Online Banking with Bitcoin
🤑 Have you ever imagined a world with digital currency?
📅 Year: 2021 Fall
⚡️ Contributions: Full-stack UX/UI Design, User Research, Task Analysis, Prototyping, Usability Testing, Visual Design
💻 Software: Figma, Miro
In four months, we worked with Fiserv, a FinTech company, and designed a mobile app that incorporates Bitcoin into traditional online banking platforms, making digital currencies transactions seamless and elegant.
01 | For What, You May Wonder
As you may have noticed, cryptocurrencies have become a popular investment for the average individual. We want to explore the possibilities of implementing Bitcoin with the traditional online banking platform by studying current cryptocurrency holders' perceptions of this emerging digital currency. We want to identify the wants and needs of these Bitcoin holders to understand their perceptions of this emerging digital currency and improve upon the existing online banking system, facilitating cryptocurrency transactions.
02 | User Research & Insights
We found that cryptocurrency investors are of a variety of different age groups, ethnicities, and locations but are primarily of high-income households. According to research conducted by the cryptocurrency exchange Gemini, the average household income for Bitcoin owners is $110k. So we chose to focus on holders with a household annual income over $75k because this group is representative of this population.
We want to use surveys to validate two things. 1. Bitcoin owners have family incomes ranging from $75k to $200k. 2. Bitcoin is the most widely used cryptocurrency to date. Our survey data confirmed both. We used this data to narrow down our target audience.
The surveys helped us narrow down our problem space and played a large role in generating the topics and questions for our interviews. We used the open-ended nature of interviews to get a big picture of the Bitcoin market and different perspectives.
🧐 Research Findings
💡 Design Implications from Findings
Provides education on Bitcoin technology for all levels of experiences
Offers networking events and news updates to build the community
Offers long-term and short-term investment in Bitcoin
Integrate Bitcoin as a payment method in banking app
Ability to convert between Bitcoin and US Dollars
Presents confirmation of security in the system
Offers incentives and reward/benefits (such as high interest)
Transparency behind key storage
04 | ✍️ Sketches & Wireframes
"I have used Bitcoin as a payment method in the past, and I believe there is great potential for crypto to be a widely used currency in the market. "
- User #3
"Owning coins, gaining an incentive, and low fees are important to me when I look for a crypto platform."
05 | Design 💅 (finally)
06 | Usability Testing
We conducted think-aloud usability testing. Alongside the user testing, we were had two HCI professors - Dr. Bruce and Dr. Walker to provide heuristic evaluations feedback.
I present our key findings below.
Strength #1: Design Consistency and Aesthetics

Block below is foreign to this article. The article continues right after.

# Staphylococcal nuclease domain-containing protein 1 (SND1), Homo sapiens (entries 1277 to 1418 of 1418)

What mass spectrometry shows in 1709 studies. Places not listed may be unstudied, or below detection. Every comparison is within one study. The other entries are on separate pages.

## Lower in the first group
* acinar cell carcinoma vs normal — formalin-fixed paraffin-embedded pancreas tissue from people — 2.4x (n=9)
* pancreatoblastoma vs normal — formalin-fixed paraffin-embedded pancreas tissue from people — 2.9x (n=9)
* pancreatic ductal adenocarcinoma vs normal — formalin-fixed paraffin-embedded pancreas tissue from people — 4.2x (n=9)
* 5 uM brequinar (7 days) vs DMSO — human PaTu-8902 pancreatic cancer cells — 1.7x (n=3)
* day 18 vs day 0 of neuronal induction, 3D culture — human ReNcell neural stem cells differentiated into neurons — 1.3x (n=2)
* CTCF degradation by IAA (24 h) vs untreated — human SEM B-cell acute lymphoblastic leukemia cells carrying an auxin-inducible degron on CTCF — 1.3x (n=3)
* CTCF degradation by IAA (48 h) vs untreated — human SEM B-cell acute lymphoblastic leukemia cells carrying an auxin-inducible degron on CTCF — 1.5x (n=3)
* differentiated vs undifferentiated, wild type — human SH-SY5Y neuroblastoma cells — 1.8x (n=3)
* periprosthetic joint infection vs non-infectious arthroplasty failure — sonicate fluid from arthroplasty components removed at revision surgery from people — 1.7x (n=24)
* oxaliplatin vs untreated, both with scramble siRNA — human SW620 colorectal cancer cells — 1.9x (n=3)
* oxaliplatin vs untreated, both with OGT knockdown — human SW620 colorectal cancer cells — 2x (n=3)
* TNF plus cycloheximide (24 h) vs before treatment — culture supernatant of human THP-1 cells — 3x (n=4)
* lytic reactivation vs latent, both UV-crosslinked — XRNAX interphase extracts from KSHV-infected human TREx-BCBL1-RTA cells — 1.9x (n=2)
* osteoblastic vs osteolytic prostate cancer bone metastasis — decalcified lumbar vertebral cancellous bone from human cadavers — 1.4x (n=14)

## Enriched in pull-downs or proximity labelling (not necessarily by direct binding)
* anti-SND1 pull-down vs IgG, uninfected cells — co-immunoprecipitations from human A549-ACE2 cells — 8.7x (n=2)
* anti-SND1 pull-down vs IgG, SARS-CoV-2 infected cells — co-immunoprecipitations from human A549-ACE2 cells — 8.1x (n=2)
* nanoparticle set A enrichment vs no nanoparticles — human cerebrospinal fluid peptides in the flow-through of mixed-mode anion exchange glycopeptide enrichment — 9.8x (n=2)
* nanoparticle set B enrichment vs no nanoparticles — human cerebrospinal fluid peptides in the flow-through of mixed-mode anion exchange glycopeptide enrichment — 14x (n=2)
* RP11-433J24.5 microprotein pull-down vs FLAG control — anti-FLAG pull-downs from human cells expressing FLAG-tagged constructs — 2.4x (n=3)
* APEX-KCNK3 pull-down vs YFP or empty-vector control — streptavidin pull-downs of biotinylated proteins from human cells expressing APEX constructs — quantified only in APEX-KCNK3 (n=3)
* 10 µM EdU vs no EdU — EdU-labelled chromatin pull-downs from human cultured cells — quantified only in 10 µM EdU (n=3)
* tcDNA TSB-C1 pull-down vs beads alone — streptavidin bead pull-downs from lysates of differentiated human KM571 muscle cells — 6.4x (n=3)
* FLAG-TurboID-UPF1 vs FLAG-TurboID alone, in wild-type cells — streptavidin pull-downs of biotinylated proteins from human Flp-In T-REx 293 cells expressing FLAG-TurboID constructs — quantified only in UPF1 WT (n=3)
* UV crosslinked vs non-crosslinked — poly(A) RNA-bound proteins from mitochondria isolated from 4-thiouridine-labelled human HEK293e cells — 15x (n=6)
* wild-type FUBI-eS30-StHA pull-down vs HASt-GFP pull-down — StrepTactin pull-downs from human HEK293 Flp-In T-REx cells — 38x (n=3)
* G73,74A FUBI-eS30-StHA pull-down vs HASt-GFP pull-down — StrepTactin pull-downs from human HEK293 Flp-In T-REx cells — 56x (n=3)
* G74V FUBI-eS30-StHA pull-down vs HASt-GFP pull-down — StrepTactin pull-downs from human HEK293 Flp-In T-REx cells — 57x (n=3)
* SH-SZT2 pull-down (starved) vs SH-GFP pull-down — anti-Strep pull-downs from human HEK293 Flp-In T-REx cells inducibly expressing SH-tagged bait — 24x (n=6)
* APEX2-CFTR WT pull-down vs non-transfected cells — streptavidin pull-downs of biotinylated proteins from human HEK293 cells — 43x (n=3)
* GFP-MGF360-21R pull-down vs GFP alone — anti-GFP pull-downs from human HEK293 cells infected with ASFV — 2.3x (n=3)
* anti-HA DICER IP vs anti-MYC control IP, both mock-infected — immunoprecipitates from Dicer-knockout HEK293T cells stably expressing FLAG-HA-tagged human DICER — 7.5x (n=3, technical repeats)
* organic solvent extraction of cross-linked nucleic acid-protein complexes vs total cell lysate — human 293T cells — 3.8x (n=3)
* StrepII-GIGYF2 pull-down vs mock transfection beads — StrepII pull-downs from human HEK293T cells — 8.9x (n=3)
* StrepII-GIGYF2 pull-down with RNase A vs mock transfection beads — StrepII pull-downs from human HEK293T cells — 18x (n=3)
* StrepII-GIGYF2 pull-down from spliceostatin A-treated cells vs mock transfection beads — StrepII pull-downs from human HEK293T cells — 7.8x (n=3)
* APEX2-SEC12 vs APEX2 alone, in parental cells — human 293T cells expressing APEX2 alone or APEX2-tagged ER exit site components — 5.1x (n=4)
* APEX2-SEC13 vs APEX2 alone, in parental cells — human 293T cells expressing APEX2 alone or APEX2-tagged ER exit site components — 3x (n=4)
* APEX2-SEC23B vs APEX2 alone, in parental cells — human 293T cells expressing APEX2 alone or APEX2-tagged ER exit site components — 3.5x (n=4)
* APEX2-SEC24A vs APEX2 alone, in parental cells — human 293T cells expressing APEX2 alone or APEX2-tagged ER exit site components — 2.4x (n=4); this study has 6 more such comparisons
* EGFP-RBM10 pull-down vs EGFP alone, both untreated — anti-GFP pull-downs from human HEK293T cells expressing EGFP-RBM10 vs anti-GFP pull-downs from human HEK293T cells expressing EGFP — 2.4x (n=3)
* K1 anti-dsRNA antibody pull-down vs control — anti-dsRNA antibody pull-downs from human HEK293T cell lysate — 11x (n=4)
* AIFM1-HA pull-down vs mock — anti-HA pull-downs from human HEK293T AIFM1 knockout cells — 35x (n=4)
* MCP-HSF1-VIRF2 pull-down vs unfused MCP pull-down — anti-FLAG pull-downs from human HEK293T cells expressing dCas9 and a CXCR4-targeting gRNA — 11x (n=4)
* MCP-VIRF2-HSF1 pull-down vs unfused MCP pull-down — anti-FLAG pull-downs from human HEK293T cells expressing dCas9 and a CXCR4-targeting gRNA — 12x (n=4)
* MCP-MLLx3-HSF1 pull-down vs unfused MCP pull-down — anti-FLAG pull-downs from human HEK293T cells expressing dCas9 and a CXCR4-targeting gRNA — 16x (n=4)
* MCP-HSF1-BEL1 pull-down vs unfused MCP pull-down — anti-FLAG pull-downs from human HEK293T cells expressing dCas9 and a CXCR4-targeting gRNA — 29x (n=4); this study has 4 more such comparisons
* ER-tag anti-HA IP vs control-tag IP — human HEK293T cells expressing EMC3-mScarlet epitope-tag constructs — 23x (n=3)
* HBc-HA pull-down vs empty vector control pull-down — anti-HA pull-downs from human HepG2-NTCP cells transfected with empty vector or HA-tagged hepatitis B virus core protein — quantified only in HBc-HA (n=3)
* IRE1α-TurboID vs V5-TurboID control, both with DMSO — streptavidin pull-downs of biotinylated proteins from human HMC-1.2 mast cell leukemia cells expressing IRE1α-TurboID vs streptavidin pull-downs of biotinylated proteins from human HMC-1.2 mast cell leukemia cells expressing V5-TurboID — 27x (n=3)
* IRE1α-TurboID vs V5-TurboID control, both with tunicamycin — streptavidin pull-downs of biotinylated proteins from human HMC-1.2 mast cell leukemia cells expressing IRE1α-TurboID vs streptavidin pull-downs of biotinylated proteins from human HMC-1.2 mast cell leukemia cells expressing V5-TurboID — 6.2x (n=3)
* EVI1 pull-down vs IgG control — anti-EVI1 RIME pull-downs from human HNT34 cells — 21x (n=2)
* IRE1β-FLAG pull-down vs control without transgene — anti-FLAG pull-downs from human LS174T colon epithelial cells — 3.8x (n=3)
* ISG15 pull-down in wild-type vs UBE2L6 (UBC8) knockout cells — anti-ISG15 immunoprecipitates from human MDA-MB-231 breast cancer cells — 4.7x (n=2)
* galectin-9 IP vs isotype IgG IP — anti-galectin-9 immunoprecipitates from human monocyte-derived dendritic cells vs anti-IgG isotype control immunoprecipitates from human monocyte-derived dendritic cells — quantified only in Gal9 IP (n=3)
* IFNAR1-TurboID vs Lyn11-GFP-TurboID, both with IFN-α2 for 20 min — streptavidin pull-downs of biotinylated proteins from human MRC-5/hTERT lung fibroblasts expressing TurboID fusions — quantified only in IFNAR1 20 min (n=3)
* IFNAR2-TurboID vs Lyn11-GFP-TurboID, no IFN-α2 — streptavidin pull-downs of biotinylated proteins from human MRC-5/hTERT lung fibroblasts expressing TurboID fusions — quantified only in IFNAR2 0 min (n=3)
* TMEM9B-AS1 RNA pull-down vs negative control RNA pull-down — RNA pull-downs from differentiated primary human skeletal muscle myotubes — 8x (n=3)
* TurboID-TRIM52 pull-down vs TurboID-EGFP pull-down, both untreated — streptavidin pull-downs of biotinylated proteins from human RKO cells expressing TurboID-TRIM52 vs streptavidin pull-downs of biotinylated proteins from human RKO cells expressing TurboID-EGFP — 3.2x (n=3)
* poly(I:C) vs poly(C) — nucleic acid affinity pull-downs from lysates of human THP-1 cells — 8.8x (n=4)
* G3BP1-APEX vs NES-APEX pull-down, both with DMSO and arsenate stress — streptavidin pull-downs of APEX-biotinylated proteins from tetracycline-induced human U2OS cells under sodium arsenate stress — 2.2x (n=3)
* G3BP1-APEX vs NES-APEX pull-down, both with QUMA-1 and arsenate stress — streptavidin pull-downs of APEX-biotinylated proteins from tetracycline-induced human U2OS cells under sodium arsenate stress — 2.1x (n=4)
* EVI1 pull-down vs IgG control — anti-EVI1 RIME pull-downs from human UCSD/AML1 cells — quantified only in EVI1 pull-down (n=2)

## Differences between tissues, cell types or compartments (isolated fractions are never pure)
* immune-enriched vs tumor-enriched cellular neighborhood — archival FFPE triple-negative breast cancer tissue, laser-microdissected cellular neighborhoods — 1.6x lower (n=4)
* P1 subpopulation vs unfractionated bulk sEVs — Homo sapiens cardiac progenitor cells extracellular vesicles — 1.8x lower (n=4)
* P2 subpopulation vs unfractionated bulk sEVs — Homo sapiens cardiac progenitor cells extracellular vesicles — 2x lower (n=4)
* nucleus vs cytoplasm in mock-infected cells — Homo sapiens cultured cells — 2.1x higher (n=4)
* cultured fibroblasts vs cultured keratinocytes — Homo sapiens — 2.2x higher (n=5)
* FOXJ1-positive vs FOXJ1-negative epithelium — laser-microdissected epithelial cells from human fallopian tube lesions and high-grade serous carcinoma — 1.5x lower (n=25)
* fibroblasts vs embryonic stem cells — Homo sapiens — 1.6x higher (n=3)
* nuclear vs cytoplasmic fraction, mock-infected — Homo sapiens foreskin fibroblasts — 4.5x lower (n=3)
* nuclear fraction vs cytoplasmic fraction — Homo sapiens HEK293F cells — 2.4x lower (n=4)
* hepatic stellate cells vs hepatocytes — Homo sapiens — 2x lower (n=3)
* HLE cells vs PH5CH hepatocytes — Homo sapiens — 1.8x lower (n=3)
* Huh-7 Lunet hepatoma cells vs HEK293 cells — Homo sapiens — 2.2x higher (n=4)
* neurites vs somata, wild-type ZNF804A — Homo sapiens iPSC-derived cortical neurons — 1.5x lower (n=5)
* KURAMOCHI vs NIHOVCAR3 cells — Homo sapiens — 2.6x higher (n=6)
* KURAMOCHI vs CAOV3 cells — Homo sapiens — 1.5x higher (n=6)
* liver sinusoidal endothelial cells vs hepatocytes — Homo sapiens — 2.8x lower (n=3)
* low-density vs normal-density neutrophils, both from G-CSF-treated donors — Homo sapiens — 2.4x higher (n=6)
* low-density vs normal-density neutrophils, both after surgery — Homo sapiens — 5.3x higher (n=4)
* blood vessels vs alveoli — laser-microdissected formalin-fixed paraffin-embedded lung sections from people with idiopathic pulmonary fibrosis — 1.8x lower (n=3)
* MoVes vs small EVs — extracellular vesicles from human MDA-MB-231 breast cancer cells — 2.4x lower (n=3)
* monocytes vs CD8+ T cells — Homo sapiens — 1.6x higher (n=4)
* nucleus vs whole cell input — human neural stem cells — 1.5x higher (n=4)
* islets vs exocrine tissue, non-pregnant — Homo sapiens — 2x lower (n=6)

Our components and visual design are consistent throughout the entire flow. We created a visual design style guide before starting the actual high-fidelity prototype. Consistency in the system design reduces users learning curves as it is simplistic.
Strength #2: Visibility of System Status
Users understand where they are despite having many pages and functionalities. When interacting with the system, such as creating a new account, users get clear feedback on their progress and the result.
Strength #3: Match Current Banking App Systems
Our system architecture matches the current trending mobile banking apps. It takes less to no effort for new users to navigate different pages.
Weakness #1: External Account
Users were confused about whether they could make changes to their external accounts from the banking app. If it is read-only, what is the purpose of linking the accounts?
Weakness #2: Portfolio Return Alert
The "portfolio return alert" was confusing to most users. Most participants were not sure when the alert would be activated, or how they are activated.
Weakness #3: Bitcoin Account
Most users were unsure how to use the Bitcoin account. For instance, how could they make a transaction or purchase items? We need to put more specific information on this either before or after they created an account.
07 | Retrospective
In this process, I learned not to be arrogant with my design ideas but to allow the users' feedback to be provocative. Reflecting on users' nonverbal reactions/feedback is important for iterative design and to better the interview. When a user takes a long time to respond to an interview question, it might not be a clear question, or the interview isn't structured in a way such that it gives users a chance to refresh their memories.
On a broader scope, I would criticize our design process for missing the value of inclusion and equity. We focused solely on Bitcoin users, who are a group of people that have enough financial stability to make risky investments. This is confirmed by our interviewees' demographics - all were at least college educated and 90% male. In other words, this is not a value-sensitive design.
Unfortunately, I think this problem is prevalent in most design projects. Because we, students earning a master's degree in product design at Georgia Tech, are limited in our life experiences and our connections. People live in their bubbles, and we are a bubble of technology-prone, college-degree-earned, financially-sufficient people trying to design a product UI that attracts a similar crowd.
We could've explored more on those who don't own Bitcoin but want to learn about Blockchain, those that can't afford to make risky investments but wish our product help them find alternatives. Those are missing.